Forests represent a lifeline for the millions of poor Tanzanians living in rural areas, where they rely on forest products for fuel, food, income, and other uses. Despite this, forest destruction in the country is happening at an alarming rate of 400,000 hectares per year as a result of human-induced fires, illegal logging, conversion to agriculture and charcoal production. Previous illegal logging has stripped forests of valuable timber species, while regular forest fires caused by human activities prevent degraded areas from regenerating effectively.
Mpingo Conservation & Development Initiative (MCDI), WWF-Tanzania, Beautiful Cups and Kilwa District Authorities in Tanzania, are addressing this problem by building capacity to create incentives to rural communities to keep on conserving forests and the environment in general. In September 2019, MCDI has encouraged 2 Primary schools to establish environmental clubs in Kilwa District, Mchakama Primary school and Nanjirinji Primary school. These Environment clubs comprise of 60 voluntary students (15 are boys and 15 girls) form both Mchakama and Nanjirinji Primary school. The purpose of forming these clubs was to create awareness of environmental issues, such as protection, conservation, preservation, and restoration, with an emphasis on educating and empowering environmental education to the primary school students. Also, to instill a sense of responsibility for the environment and a personal commitment to protect and preserve the environment of their village.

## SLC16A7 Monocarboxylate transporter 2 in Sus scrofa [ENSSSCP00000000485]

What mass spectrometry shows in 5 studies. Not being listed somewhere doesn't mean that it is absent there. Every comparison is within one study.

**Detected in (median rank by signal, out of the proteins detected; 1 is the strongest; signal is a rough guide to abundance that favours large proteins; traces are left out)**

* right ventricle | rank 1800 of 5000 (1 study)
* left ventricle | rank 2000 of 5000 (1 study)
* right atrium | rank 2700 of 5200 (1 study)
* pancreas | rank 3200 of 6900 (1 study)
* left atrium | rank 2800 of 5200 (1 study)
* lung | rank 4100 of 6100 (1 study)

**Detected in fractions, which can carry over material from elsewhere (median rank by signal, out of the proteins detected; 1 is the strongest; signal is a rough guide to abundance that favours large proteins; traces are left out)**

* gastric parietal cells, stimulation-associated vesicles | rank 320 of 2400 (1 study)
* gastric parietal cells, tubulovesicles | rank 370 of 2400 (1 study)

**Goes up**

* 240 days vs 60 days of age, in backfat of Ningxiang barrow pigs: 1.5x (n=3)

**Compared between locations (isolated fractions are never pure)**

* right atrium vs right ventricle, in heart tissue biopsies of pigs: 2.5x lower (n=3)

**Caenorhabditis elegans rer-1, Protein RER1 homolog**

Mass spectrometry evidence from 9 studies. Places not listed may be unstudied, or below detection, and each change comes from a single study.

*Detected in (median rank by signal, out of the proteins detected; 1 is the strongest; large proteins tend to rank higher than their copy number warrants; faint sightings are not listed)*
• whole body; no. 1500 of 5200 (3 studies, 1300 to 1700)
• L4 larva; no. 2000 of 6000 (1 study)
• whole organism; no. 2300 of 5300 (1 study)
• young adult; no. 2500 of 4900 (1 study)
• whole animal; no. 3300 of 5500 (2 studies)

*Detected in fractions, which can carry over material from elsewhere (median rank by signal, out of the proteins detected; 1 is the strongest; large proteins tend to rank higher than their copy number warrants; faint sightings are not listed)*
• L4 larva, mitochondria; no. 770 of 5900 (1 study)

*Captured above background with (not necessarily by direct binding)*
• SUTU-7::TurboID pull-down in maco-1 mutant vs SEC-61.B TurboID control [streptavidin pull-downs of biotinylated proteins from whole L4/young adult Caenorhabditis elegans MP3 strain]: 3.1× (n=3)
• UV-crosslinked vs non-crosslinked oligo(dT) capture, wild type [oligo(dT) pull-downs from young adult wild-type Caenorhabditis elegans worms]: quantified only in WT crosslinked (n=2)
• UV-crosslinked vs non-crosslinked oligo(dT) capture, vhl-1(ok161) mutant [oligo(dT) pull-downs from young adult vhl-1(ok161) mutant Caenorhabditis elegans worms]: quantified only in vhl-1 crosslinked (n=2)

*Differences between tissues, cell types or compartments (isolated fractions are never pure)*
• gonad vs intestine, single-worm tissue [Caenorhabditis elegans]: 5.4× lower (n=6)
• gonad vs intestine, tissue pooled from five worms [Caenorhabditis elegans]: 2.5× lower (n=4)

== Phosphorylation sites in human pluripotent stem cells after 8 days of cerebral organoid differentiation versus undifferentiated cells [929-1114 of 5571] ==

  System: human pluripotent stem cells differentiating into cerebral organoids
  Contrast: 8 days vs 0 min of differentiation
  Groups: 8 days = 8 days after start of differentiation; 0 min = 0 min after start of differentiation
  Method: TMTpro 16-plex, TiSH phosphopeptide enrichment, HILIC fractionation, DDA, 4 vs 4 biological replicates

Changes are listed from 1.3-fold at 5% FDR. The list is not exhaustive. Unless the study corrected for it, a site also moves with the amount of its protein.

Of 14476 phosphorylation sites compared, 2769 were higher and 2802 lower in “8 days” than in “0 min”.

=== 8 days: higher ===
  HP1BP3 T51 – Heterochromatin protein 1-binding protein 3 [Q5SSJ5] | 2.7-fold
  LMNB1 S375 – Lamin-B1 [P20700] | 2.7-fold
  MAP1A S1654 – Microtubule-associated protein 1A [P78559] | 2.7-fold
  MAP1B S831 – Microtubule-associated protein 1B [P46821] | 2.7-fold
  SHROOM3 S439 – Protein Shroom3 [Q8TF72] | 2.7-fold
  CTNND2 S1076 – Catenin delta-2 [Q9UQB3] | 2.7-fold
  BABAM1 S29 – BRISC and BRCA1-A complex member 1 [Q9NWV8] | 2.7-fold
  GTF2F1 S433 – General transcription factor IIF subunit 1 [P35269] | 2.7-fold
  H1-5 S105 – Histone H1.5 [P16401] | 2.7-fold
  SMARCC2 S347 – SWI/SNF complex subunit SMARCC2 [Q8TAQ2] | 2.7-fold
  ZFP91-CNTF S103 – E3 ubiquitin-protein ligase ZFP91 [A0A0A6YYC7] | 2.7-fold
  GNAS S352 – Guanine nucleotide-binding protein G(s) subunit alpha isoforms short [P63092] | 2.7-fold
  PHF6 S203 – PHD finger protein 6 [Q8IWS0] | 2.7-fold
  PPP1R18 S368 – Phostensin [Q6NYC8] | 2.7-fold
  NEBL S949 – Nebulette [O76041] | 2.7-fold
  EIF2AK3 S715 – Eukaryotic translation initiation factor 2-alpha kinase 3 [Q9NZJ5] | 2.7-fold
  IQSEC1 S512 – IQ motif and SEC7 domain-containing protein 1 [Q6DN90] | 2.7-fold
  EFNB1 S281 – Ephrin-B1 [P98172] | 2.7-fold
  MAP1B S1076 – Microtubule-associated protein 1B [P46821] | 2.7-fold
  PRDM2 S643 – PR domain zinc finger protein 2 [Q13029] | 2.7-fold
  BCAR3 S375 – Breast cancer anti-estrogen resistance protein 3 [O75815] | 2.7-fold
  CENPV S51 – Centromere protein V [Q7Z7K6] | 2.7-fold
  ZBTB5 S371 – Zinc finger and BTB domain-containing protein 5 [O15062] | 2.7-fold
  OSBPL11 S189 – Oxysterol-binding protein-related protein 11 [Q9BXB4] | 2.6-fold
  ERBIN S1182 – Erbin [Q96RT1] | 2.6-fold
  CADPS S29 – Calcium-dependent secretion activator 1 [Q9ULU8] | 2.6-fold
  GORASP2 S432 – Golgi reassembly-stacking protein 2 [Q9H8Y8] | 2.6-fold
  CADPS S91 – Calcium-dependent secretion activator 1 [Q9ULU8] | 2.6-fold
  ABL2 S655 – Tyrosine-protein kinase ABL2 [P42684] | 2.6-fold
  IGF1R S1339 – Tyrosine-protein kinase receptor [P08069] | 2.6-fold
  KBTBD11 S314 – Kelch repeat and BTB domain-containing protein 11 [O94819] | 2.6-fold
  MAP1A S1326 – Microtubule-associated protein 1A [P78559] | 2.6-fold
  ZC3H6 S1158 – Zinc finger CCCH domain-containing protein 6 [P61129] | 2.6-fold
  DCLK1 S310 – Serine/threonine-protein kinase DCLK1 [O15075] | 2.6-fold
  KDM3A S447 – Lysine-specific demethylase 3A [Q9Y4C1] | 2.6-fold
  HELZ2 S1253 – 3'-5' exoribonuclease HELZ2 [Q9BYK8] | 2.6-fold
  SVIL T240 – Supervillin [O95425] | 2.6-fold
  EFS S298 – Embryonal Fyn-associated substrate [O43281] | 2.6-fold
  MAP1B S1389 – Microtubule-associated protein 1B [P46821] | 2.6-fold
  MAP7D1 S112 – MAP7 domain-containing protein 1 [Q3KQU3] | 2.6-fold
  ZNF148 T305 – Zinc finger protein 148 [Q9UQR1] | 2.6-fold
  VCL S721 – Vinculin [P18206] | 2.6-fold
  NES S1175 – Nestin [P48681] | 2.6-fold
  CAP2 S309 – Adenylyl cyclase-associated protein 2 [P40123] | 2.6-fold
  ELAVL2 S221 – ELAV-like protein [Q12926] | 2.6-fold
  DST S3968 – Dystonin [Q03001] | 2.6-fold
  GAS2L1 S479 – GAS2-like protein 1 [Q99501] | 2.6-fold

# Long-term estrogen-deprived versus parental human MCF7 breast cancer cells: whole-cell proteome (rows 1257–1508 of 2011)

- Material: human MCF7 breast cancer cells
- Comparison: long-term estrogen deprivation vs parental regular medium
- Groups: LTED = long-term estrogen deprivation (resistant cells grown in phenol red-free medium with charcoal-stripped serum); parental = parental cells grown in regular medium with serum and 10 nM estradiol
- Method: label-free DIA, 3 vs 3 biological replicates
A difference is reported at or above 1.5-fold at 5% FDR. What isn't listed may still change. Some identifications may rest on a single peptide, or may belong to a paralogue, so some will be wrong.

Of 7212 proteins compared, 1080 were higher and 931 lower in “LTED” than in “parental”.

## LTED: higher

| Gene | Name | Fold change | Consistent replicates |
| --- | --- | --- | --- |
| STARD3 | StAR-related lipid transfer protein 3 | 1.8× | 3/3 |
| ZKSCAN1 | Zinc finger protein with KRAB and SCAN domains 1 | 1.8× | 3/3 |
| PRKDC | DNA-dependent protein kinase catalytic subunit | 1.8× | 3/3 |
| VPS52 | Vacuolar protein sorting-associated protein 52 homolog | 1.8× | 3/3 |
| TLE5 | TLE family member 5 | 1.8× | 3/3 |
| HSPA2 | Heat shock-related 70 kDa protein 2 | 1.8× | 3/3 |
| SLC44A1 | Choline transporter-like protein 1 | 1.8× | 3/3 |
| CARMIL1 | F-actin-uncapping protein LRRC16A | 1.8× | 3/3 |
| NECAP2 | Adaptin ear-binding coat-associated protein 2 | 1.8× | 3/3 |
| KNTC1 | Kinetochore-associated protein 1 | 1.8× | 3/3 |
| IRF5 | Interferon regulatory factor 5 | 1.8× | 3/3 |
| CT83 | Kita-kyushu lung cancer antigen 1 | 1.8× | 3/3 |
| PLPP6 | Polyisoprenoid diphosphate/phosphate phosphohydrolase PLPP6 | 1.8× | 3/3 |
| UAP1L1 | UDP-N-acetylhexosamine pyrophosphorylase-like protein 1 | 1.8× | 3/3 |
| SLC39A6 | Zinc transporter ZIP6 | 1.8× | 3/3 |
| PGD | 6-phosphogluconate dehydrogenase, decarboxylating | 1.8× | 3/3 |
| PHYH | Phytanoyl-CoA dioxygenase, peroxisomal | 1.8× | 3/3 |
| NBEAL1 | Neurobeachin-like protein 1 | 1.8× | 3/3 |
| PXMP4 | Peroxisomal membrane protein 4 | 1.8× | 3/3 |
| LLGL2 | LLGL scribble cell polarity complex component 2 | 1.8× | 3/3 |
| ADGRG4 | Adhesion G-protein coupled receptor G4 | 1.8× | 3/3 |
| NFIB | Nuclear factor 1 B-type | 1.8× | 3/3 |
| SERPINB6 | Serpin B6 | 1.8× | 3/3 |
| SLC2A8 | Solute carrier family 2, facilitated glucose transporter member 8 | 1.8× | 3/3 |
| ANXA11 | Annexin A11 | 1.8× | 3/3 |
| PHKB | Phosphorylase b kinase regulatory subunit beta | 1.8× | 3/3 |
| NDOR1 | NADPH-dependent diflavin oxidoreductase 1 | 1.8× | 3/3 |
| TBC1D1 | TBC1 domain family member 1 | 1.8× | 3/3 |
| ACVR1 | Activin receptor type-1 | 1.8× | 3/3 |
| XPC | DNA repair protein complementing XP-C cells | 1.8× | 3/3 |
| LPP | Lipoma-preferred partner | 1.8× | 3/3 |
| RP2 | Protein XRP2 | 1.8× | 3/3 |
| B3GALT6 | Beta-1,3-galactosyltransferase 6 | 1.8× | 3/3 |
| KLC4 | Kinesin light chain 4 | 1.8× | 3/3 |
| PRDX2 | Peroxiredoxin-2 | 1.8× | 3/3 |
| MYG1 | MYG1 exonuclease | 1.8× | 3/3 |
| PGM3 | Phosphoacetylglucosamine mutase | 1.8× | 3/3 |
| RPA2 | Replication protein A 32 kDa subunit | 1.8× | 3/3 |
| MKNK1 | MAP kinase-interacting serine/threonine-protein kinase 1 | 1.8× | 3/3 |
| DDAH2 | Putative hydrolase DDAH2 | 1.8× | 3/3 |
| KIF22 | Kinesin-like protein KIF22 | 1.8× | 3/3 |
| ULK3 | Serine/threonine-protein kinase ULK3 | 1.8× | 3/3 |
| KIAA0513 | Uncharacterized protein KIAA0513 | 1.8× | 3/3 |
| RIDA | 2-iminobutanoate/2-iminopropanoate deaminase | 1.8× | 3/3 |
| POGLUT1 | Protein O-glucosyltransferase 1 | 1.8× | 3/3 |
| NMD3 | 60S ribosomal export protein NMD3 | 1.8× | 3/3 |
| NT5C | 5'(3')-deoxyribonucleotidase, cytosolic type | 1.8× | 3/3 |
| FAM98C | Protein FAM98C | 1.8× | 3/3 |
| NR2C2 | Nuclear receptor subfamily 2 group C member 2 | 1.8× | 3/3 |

Nanjirinji environment club enables members to actively lead and participate in the environmental activities and take personal action to contribute to climate change mitigation. The Club members are trained to become youth leaders who connect through formal efforts with other schools to create awareness about environmental related issues threatening such as cleanliness of water bodies, existence of biodiversity and earth’s natural resources.
Since the establishment of Nanjirinji environmental club, the students have responded well as most of them are good ambassadors to their parents and in the communities they live. As member of the Club, the Student act as a leading, ambassadors of environmental activities and events in school, identify and implement values-based environmental programmers’ within their school and community, Even forming part of network to share and communicate their environmental activities and ideas. This year the club started volunteering in raising Mpingo seedlings, planting trees in school compounds and they are wish in future to educate other primary schools around Kilwa District on the importance of environmental management.
Also, we noted that children are good influencers as they have a power to persuade someone on the thing which they think is important if they are well trained about it and make it easier to go and share it with their parents. When we visited these clubs, Twahila Hassan Chitundu, a chairperson of Nanjirinji Primary school environmental club, said “Now my parents are so happy as they are all sure that the environment will be well conserved and be assured to receive enough rainfall during planting season.”